This Is AuburnElectronic Theses and Dissertations

Investigation of Pavement and Subgrade Distress at Alabama Highway 5




Stallings, Elizabeth Grace

Type of Degree

Master's Thesis


Civil Engineering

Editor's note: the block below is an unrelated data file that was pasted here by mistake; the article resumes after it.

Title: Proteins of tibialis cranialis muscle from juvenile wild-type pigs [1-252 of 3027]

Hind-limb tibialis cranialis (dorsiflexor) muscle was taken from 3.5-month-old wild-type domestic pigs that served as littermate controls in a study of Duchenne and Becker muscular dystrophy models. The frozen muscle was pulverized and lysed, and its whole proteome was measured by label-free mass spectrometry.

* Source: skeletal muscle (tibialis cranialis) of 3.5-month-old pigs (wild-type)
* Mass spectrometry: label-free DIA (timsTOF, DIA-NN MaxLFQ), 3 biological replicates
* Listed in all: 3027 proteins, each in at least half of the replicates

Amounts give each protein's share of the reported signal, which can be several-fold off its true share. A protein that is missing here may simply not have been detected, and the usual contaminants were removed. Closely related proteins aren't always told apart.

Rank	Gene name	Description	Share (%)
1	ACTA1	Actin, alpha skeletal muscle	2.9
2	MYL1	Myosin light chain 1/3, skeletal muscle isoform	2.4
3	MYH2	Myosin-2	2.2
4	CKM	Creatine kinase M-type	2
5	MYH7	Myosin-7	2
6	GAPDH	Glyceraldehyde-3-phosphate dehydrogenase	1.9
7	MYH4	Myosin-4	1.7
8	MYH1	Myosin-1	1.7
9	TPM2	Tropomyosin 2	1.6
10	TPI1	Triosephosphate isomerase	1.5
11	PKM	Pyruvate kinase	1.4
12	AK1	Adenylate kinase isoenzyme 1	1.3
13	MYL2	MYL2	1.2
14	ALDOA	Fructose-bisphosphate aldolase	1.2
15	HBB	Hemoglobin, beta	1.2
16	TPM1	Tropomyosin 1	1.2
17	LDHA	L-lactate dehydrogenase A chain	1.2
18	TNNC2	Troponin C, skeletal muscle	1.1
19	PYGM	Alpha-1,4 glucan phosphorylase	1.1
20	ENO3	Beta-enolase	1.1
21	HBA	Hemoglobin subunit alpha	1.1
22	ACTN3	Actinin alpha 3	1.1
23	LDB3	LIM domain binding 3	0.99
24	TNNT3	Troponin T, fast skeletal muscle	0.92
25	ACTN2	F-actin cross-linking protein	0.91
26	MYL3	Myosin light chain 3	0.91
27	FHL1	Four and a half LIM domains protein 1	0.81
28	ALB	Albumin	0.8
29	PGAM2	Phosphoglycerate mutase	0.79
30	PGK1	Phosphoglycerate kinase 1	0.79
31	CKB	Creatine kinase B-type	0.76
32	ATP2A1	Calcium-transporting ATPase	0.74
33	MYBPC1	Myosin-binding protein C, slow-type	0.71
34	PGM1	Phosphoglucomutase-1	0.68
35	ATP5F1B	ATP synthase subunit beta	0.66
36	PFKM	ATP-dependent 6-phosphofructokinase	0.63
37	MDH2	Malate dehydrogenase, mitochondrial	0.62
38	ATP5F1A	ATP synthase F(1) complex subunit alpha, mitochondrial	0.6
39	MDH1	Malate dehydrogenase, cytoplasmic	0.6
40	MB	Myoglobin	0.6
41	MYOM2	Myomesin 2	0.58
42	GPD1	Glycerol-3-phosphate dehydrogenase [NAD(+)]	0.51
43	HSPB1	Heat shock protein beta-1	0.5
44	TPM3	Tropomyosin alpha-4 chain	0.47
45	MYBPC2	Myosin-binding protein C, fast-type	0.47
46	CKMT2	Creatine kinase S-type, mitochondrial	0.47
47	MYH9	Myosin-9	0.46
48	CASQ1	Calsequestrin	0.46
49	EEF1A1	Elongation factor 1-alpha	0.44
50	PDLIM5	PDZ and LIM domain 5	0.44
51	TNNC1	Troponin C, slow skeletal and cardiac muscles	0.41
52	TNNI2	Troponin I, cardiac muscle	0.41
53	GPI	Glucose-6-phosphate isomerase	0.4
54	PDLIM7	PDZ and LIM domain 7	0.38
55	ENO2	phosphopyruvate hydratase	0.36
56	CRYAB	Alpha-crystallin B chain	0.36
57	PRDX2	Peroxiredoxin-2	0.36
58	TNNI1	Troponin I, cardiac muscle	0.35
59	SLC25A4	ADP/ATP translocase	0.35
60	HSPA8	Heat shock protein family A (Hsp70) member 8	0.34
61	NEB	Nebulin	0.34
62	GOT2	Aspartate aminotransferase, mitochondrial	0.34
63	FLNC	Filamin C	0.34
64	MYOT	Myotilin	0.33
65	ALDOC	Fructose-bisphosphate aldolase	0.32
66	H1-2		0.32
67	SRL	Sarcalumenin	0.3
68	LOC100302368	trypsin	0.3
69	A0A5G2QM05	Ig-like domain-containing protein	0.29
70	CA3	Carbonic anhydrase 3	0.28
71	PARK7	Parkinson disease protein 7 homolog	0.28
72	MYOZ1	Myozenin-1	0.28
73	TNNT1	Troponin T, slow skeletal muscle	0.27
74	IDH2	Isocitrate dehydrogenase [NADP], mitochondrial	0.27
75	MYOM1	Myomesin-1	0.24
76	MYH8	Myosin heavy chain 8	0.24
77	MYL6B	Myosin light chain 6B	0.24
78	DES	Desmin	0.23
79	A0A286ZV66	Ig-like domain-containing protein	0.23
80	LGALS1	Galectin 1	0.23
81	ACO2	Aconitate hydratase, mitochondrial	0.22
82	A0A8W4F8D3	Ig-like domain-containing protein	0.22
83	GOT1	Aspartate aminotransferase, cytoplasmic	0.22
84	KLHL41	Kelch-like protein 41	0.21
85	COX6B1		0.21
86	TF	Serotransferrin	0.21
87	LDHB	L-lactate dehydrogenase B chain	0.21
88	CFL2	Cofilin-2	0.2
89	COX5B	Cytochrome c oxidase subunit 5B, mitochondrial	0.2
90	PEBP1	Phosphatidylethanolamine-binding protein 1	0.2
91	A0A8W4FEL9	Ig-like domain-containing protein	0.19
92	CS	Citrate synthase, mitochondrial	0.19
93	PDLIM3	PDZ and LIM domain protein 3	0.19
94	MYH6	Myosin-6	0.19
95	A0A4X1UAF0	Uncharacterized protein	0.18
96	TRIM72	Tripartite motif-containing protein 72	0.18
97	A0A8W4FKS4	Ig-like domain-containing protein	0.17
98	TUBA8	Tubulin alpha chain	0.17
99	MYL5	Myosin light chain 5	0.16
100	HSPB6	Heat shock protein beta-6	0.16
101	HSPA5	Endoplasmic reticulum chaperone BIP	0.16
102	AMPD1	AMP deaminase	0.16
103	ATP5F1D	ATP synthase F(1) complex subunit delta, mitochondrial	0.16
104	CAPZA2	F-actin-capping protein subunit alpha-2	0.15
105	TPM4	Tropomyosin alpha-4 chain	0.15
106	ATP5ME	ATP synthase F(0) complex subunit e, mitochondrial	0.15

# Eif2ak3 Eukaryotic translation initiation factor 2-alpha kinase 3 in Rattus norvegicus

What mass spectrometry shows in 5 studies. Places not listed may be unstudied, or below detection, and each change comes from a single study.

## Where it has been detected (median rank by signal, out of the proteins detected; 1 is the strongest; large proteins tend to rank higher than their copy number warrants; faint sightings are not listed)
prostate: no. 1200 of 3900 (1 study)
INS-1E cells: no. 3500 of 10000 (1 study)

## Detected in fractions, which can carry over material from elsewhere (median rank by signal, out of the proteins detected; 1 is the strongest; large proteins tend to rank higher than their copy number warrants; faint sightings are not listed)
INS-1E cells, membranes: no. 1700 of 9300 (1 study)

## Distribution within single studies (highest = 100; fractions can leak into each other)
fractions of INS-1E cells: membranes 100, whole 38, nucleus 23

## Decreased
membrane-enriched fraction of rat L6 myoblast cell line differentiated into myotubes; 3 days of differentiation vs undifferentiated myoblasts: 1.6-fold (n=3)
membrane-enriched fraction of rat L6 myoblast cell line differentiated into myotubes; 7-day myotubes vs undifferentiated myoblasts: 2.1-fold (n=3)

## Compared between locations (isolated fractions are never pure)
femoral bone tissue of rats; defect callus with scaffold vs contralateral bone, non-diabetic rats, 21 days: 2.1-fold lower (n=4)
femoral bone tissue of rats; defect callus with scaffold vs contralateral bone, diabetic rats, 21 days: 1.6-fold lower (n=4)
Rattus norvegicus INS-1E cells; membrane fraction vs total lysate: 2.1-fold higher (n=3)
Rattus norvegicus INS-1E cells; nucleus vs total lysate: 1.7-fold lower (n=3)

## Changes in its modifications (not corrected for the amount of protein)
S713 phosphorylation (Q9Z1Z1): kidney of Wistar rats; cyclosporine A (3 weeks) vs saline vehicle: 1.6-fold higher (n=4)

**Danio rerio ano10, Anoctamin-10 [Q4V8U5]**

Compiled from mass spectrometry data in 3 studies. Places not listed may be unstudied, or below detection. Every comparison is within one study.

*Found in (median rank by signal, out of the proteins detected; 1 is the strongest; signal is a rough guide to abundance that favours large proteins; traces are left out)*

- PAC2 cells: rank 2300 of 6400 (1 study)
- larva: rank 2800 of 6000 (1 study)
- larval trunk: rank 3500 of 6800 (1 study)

The primary objectives of this study were to determine the root causes for subgrade failure and associated pavement distress along Alabama Highway 5 in Perry County, Alabama. In order to accomplish these goals photographic, video, laboratory and field data were collected regarding the preconstruction conditions of the Alabama Highway 5 research site. These tasks were performed in coordination with larger research objectives to evaluate various remediation strategies for existing shrink-swell clays in western Alabama. It is hypothesized that the seasonal variation in moisture demands of large trees growing within a zone of influence of the roadway has a detrimental effect on the subgrade through shrinking and swelling of expansive clays and consequently causes localized pavement distress. To verify this, laboratory tests – including one dimensional swell, soil water characteristic curves, and standard AASHTO classification tests – have been performed. A survey of the trees greater than 6 inches in diameter and within 60 feet of the roadway, ±10 feet based on the diameter of trees present, was conducted to draw correlations between observed pavement distress and the moisture demand of trees. Additional observations included an estimation of shear strength through published correlations. International Roughness Index surveys were performed to determine the roadway roughness. It has been shown that soils at Alabama Highway 5 have considerable swell potential generating pressures between 500 and 1500 psf. The shrink/swell cycle is predominately driven by suction pressures either from the soils themselves or nearby vegetation. The soils suction potential has wide ranging impacts including variable shear strength and volumetric changes, which have led to pavement and slope distress.